Eat Pray Love Essay

1604 Words 7 Pages
Reading Creative Nonfiction Autumn, 2012

Eat, pray, love—let’s cross over and start a journey of self-inquiry, self-discovery and self-fulfillment

Eat, Pray, Love

By Elizabeth Gilbert
Penguin Books
2006
334 pp

What does it take for a downhearted woman to walk out of the haze and start a brand new life? Elizabeth Gilbert provides us with quite an enthralling solution—that is through the true pleasure of nourishment by eating, the power of prayers in ashrams, and the inner peace and balance from true love. Eat, pray, love is the interior record of Elizabeth Gilbert’s spiritual gap year as she traveled through Italy, India and Indonesia to recover from her exhausting struggle out of an excruciating marriage and a clueless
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As for Richard from Texas who acted as a mentor for Liz and guided her out of her innate neuroticism and “control issues” (151), Gilbert’s lively language descriptions deeply engrave the image of the warm-hearted and self-actualized middle-aged man with inspiring yet surprisingly down-to-earth philosophy of life on readers’ mind. When “Groceries” (the nickname Richard gave Liz) was mourning over her break-up with David, again, Richard cut her off her meaningless obsession, “See, now that’s your problem. You’re wishin’ too much, baby. You gotta stop wearing your wishbone where your backbone oughtta be.” (150) Gilbert’s longing for David is so deep that she has lost her backbone for support, alignment and balance. Richard’s advice to Gilbert should serve as a wake-up call to all of us to pick up the courage to live our life’s truth instead of counting on our wishbone and being spun around in a never-ending state of suffering. It’s our backbone that leads us to self-independence and supreme freedom. It’s through embodying the truth that our life is fulfilled.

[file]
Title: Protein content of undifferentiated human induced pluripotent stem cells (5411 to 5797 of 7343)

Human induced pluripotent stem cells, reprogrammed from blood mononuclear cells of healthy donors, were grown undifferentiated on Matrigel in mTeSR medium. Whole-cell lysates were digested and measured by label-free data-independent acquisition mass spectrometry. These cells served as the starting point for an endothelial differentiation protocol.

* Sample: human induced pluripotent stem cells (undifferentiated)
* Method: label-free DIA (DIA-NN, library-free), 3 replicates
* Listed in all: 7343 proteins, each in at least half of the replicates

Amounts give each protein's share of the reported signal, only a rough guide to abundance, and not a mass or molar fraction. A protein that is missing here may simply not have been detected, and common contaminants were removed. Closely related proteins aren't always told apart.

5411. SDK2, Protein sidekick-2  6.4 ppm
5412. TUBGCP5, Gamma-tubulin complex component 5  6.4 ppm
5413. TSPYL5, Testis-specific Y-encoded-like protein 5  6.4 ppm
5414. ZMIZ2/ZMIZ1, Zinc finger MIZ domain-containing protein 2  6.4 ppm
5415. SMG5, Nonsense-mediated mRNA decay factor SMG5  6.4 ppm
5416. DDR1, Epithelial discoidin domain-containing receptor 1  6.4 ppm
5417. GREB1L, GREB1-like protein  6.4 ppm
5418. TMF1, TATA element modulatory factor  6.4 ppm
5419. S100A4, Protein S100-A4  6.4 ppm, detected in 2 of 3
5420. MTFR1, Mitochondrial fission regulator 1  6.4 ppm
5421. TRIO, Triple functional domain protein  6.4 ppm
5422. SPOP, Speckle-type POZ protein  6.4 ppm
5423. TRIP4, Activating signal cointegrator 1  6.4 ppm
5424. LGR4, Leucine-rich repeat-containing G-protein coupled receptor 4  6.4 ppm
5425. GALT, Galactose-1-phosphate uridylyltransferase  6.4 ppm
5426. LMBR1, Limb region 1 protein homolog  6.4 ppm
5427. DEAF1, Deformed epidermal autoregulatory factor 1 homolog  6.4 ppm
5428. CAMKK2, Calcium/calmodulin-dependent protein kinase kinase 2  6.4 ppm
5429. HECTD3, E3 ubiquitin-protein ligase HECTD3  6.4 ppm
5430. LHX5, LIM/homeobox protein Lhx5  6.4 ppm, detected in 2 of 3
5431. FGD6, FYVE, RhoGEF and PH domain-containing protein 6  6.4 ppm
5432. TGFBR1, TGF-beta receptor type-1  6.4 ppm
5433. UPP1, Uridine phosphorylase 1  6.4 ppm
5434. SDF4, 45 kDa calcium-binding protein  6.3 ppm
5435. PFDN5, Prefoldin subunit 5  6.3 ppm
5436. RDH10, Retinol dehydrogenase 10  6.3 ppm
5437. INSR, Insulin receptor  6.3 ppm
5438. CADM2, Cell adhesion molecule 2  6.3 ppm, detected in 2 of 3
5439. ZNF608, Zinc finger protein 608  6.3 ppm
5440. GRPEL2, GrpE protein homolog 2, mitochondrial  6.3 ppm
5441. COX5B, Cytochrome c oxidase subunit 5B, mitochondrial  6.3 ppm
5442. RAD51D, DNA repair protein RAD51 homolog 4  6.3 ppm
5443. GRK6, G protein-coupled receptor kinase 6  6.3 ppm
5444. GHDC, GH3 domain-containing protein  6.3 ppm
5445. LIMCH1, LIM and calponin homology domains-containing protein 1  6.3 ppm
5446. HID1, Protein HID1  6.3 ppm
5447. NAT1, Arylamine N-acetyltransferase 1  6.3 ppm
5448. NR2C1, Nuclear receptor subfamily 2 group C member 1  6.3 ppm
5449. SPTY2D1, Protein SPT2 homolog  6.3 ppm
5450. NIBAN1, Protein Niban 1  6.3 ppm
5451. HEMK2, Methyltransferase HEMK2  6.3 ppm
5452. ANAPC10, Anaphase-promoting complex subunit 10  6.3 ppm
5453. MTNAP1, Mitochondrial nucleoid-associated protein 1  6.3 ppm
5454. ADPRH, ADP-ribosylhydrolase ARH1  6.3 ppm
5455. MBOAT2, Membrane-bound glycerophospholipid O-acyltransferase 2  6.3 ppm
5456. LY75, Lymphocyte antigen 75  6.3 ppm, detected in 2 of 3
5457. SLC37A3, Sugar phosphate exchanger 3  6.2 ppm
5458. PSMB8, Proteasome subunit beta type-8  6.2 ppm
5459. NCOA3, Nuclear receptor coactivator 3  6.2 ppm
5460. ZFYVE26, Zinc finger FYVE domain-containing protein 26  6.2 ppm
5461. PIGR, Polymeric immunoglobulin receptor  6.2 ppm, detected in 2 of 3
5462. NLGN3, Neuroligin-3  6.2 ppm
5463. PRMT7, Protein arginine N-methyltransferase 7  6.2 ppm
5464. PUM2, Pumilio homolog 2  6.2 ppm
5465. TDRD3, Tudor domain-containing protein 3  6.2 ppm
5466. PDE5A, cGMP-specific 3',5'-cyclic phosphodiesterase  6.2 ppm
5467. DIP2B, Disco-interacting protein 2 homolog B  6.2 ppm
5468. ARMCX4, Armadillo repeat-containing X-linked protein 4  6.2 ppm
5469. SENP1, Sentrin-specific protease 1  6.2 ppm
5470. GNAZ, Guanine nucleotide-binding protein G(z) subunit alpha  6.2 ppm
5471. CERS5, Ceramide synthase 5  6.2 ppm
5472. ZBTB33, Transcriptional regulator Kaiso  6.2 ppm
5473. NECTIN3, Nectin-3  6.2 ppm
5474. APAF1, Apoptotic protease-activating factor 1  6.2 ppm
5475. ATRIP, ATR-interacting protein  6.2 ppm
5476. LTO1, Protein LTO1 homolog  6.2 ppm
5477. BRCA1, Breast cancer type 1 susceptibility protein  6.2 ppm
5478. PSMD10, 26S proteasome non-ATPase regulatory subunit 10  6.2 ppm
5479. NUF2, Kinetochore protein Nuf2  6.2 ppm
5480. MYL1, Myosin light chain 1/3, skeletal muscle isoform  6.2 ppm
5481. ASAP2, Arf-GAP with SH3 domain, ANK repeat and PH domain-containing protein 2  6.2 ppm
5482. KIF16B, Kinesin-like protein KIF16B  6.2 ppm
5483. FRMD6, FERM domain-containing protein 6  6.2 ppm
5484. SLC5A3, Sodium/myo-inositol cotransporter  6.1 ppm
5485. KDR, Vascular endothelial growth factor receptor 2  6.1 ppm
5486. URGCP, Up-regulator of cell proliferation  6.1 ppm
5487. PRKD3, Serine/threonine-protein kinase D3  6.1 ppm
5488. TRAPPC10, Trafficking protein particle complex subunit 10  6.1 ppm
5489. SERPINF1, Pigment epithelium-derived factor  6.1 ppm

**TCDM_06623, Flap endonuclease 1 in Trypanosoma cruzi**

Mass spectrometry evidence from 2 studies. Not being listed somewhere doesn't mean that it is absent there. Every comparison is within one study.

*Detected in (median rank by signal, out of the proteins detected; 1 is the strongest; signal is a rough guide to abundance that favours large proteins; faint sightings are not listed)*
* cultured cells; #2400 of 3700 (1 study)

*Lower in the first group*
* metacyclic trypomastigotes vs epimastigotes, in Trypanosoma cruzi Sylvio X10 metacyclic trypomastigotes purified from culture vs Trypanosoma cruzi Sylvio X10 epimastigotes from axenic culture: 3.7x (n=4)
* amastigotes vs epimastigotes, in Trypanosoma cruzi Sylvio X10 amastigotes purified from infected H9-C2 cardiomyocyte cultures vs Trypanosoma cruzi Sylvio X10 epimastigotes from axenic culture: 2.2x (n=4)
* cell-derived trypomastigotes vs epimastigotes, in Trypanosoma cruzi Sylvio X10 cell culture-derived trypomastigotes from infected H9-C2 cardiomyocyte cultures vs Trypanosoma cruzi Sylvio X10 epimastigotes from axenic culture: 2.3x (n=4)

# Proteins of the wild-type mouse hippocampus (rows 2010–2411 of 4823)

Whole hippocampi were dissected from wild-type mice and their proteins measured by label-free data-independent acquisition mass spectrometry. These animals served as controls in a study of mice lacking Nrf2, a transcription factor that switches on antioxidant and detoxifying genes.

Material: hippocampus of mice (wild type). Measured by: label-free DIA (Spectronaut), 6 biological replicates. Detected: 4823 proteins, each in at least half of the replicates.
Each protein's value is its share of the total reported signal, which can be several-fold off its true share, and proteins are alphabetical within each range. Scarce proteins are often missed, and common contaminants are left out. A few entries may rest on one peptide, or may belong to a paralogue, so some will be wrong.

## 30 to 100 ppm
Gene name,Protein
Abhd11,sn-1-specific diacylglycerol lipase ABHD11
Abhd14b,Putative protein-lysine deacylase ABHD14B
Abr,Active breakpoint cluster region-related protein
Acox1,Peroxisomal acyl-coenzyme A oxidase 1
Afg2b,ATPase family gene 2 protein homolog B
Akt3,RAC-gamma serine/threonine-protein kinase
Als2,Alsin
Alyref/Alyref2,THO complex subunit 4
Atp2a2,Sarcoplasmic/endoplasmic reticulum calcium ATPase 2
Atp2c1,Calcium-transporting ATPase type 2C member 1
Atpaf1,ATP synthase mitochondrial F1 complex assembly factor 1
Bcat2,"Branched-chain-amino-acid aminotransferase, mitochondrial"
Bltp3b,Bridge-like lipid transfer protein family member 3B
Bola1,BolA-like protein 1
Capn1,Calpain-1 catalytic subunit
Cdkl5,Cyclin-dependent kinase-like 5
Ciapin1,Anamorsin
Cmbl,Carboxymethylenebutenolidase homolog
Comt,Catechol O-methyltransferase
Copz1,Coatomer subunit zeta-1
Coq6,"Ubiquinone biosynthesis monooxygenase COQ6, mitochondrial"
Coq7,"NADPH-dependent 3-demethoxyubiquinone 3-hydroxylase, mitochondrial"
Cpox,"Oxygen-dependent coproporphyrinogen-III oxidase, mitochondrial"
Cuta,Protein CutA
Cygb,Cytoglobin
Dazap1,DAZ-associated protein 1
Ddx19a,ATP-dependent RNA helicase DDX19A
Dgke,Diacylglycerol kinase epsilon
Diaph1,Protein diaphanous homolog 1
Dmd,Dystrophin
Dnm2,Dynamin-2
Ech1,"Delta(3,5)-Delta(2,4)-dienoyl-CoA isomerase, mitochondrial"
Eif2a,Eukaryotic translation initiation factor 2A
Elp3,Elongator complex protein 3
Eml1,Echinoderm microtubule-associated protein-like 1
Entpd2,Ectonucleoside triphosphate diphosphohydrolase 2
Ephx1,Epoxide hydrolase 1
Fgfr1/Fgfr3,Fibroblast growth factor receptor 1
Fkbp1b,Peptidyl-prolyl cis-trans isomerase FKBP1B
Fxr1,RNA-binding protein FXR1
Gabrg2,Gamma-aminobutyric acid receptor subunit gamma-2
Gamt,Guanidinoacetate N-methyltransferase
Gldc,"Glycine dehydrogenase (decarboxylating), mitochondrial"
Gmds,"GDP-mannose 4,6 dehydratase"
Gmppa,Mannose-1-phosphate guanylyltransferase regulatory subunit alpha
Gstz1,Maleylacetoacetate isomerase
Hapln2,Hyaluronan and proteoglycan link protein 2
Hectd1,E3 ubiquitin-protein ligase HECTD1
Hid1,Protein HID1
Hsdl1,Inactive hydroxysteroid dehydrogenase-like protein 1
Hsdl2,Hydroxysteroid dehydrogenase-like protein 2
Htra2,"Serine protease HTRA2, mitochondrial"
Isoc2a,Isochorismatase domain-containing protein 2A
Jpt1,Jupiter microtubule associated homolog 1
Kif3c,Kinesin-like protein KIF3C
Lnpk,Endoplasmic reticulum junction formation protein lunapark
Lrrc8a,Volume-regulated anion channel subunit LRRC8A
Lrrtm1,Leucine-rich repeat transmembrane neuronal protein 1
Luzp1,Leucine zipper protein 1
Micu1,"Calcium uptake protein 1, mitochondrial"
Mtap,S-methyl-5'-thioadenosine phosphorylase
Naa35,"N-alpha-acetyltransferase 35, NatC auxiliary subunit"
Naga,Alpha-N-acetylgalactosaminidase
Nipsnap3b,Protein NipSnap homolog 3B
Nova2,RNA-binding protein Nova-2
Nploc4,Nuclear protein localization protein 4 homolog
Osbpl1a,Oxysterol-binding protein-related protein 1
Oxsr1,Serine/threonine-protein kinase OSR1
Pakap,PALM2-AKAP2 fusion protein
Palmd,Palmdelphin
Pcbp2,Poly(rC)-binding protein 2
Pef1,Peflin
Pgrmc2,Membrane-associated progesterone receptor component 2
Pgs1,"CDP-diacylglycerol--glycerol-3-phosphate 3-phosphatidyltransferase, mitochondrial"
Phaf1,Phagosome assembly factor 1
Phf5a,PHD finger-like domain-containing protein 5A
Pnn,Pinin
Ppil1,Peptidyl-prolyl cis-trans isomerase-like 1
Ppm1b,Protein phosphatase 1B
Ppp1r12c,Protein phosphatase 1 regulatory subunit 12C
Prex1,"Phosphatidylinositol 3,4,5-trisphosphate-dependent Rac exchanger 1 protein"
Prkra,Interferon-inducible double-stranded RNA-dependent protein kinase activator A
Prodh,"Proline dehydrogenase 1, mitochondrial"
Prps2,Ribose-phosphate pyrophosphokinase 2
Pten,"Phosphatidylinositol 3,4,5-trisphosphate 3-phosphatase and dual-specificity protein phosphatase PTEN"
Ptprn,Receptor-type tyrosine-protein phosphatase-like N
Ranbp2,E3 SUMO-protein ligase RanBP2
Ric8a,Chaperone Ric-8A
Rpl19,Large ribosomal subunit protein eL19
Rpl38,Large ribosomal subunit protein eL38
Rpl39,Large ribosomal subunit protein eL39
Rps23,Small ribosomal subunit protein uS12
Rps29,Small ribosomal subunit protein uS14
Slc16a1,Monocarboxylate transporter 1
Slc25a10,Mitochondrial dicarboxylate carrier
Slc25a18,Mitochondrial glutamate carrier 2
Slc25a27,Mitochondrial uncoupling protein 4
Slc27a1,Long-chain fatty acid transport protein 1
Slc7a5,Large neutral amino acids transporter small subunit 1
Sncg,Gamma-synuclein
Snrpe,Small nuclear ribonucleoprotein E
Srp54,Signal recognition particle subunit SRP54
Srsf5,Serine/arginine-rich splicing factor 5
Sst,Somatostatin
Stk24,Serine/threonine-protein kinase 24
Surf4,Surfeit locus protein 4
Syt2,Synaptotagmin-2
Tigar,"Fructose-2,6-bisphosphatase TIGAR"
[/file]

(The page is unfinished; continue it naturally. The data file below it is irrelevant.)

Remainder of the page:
Gilbert also elaborately arranges the plots to help demonstrate her incredibly growth into a transformed, a lighter and an enlightened woman in this very unusual spiritual pilgrimage. During her search for pleasure in Italy, Gilbert discovered her “favorite thing to say in all of Italian” (71) — attraversiamo, which means “let’s cross over”, as “it’s the perfect combination of Italian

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